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Question for Fidelity Customers about "Financial Engines"
Old 05-01-2008, 08:33 PM   #1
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Question for Fidelity Customers about "Financial Engines"

My 401K is in Fidelity and they have provided us with a link to another website company that we can utilize to help us with asset allocation. The site is "Financial Engines" and the person behind this is Bill Sharpe.
Here is cut and paste from the site:

Founded in 1996 by Nobel Laureate Bill Sharpe, we provide investment advice to individual investors. Headquartered in Palo Alto, California, Financial Engines is trusted by hundreds of organizations to provide advice to over 6.2 million employees*.
Bill founded the company because he wanted to give individual investors access to the same high-quality investment advice he provided to pension fund managers and other investment professionals. To create your personalized advice, we stick to a sound investment philosophy.This service is provided at no charge to you. We are a fee-based financial advisor, which means we are paid a flat fee for our services. Unlike commission-based advisors, we are not paid for transactions you might make based on the investment advice we provide to you.We are a Registered Investment Advisor (RIA) with the Securities and Exchange Commission. We are an independent, privately-held corporation.

I was wondering if other Fidelity customers also have this link to use and what you think of the link and the value of being able to use it to help with your asset allocation.
I like Fidelity and I would think that this is a good addition to their service. I would like to hear from other Fidelity customers about this site and ask if they have looked at it or have used it to help create your asset allocation?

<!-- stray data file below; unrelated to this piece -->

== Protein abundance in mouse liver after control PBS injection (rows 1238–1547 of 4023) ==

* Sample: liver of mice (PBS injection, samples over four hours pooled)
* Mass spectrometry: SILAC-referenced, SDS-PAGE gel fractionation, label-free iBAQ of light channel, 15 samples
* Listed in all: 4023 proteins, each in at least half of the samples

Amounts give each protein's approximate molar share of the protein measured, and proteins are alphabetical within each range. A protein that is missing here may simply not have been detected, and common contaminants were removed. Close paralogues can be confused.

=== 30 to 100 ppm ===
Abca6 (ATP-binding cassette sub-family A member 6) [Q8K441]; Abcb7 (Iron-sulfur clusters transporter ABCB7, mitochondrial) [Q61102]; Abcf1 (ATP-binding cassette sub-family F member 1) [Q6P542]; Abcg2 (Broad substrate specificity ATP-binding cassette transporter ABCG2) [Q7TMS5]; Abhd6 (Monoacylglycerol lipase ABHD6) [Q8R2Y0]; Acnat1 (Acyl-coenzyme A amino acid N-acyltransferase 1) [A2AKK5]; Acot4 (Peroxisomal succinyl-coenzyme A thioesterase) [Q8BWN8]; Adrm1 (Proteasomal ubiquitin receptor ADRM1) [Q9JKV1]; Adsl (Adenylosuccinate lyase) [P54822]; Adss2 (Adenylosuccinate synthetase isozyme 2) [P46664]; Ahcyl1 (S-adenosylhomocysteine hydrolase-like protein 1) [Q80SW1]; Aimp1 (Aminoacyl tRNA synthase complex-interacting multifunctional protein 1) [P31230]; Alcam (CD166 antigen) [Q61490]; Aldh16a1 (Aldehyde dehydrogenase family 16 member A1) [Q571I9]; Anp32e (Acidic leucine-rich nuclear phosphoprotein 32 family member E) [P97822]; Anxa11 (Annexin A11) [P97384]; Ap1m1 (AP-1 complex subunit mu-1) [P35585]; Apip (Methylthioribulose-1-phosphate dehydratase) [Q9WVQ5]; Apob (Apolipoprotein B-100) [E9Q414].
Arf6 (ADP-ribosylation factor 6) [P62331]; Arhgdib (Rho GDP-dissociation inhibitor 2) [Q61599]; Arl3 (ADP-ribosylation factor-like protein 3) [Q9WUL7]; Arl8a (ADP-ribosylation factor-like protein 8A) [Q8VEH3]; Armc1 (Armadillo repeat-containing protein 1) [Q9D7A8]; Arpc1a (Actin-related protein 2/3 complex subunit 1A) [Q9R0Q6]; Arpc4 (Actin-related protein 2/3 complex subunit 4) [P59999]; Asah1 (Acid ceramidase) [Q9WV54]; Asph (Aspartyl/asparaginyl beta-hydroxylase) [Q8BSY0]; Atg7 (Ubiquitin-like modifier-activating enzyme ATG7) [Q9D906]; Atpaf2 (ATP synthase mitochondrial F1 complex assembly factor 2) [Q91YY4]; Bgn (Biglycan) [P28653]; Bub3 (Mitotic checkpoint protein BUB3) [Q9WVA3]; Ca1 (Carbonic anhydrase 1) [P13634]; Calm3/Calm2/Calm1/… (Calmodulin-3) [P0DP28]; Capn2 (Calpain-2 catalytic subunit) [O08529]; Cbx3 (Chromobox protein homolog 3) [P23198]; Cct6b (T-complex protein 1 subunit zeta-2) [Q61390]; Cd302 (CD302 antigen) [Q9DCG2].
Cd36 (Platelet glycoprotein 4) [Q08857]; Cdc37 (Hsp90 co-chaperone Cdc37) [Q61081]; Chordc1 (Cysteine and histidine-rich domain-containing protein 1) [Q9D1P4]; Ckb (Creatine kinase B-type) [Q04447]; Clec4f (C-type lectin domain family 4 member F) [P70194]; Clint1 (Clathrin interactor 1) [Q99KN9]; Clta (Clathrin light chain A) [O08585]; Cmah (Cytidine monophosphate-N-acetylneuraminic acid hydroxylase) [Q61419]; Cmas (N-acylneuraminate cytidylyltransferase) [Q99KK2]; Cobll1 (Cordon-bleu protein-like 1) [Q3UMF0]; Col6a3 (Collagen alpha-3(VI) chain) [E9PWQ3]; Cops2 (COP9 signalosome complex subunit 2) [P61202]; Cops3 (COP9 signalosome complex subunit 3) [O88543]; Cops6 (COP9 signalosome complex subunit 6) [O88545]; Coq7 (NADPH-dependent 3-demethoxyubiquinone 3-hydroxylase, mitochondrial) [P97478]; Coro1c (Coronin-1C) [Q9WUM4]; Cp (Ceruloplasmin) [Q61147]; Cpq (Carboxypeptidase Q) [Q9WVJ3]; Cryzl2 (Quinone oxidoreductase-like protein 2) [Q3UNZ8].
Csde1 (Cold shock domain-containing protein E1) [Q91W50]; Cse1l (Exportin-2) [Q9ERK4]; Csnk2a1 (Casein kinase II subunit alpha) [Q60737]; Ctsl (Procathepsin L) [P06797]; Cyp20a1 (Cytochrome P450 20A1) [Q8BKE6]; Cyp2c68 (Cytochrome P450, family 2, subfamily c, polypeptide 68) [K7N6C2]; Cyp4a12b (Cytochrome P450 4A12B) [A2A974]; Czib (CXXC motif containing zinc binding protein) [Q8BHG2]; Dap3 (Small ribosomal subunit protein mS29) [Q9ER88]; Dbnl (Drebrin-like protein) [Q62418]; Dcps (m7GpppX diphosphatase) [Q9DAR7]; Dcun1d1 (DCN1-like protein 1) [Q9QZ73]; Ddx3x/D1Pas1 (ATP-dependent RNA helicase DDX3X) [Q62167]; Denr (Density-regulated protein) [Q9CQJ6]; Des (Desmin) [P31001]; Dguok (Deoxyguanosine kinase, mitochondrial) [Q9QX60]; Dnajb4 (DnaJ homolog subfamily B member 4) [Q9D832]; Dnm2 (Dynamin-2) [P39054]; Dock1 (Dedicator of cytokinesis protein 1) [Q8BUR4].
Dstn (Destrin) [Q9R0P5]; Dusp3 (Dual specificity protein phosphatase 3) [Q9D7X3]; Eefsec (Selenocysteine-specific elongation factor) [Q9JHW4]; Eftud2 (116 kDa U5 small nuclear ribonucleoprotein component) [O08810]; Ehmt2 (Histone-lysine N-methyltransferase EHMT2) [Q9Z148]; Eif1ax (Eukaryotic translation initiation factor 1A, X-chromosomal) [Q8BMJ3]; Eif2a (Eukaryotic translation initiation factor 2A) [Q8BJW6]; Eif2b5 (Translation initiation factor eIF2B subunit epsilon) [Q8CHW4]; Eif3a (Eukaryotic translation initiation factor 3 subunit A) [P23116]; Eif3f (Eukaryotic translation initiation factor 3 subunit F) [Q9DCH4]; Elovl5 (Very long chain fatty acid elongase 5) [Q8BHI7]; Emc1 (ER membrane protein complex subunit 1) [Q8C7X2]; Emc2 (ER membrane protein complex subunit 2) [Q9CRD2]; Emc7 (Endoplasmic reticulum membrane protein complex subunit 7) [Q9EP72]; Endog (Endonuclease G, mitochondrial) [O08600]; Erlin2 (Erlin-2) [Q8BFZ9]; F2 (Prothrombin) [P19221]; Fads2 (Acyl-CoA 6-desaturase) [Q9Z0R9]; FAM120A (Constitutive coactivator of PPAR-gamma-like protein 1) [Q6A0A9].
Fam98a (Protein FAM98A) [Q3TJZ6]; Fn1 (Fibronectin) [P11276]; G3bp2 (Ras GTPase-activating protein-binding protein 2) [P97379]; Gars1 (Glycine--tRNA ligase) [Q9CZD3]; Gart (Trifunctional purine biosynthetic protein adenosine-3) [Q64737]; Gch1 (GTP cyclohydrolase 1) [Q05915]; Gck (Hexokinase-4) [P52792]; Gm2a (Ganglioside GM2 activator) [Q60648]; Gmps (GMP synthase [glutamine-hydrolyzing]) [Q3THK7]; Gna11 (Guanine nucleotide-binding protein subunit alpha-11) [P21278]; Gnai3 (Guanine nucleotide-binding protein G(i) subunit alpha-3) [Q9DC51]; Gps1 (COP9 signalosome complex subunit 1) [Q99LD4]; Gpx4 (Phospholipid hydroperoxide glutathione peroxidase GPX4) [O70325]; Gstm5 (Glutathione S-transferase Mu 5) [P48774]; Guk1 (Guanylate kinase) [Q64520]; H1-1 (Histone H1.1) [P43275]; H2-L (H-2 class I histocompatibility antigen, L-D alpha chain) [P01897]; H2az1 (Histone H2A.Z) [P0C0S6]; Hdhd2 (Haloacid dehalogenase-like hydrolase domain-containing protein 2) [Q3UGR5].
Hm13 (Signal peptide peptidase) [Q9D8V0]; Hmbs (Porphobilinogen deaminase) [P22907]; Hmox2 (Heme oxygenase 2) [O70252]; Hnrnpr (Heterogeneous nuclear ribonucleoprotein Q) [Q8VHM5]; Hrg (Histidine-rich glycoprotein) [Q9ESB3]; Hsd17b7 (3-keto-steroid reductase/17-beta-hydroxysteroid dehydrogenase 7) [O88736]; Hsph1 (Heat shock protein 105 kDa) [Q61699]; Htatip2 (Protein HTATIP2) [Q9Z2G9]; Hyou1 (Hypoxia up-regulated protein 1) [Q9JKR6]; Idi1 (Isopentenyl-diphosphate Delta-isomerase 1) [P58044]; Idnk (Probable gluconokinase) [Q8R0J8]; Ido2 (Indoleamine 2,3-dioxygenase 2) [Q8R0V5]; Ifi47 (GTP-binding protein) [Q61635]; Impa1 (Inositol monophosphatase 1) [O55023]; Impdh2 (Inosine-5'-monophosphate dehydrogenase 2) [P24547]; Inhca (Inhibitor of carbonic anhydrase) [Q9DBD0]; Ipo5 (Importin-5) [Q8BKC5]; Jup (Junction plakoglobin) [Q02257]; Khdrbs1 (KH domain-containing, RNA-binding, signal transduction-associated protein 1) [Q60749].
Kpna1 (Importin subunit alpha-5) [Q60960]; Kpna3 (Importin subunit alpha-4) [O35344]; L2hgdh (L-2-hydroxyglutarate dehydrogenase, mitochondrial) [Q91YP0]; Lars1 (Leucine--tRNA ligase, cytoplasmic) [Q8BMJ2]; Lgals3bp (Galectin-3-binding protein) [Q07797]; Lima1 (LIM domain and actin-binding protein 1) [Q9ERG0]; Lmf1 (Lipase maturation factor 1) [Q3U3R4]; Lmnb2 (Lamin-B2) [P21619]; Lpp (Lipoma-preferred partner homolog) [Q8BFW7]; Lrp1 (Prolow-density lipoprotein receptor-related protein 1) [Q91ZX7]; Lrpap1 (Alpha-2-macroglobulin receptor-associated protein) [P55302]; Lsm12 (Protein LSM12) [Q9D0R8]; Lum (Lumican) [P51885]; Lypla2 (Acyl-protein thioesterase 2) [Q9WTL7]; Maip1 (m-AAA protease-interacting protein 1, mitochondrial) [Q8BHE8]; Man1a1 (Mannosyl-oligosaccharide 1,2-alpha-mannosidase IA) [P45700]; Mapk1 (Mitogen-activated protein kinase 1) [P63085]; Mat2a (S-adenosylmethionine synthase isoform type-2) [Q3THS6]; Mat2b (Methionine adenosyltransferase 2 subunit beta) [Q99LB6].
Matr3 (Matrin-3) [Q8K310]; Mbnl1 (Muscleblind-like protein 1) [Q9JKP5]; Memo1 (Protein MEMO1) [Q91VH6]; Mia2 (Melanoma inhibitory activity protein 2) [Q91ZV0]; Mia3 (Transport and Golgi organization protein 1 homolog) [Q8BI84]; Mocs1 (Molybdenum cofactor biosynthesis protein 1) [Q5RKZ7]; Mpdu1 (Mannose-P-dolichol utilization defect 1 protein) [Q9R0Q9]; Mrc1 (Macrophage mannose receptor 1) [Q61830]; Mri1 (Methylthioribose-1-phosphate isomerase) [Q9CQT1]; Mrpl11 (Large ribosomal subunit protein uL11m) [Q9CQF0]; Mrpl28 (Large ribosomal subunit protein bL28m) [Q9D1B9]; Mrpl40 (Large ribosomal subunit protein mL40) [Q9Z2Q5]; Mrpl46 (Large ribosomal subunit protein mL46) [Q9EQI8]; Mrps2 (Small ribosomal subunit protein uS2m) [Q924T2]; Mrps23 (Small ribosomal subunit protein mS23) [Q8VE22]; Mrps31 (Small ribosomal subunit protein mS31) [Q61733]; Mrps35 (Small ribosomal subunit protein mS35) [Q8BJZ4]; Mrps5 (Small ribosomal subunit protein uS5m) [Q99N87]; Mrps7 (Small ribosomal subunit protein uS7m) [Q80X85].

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Old 05-01-2008, 09:18 PM   #2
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Fidelity manages our 401k and we also have access to Financial Engines at no charge. Its just another tool, mainly geared to AA. I think its limited usefulness, but if you're willing to put in some time and effort, it could be a pretty good companion to Firecalc or whatever other planning tools you like. When I ran Financial Engines, it bawked because I had no bonds and recommended xx percentage in bonds and would have re-allocated all my other funds to get the percentage it deemed necessary....with no regard whatsoever to the fact that interest rates were low and due to rise at the time. So I did somewhat follow the advice, but added some timing logic that resulted in a better outcome.

I should add that presumably FE does a more detail analysis of the ingredients of the funds that your k-plan has available than simply going by the fund style (e.g. Large Cap Growth). Fido also has a range of analysis tools built in that breaks down my AA by sector (presumably using M* or some other 3rd party). I particularly like the 'style box' analysis that shows my portfolio vs. a broad index.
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Old 05-01-2008, 10:01 PM   #3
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Vanguard also offers FE for asset allocation and retirement planning. The tool provides an analysis to determine if your savings and asset allocation will be enough to retire. It also makes recommendations on AA.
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Old 05-01-2008, 10:10 PM   #4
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Note that FE is a tool to help you determine the likelihood that you'll reach your savings goal using various asset allocations. Unless they've changed it, it does not model the withdrawal phase of your retirement. That's not necessarily a shortcoming, just a limitation to be aware of. FIRECalc does a good job in helping to analyze the various asset allocation variables during the spending phase.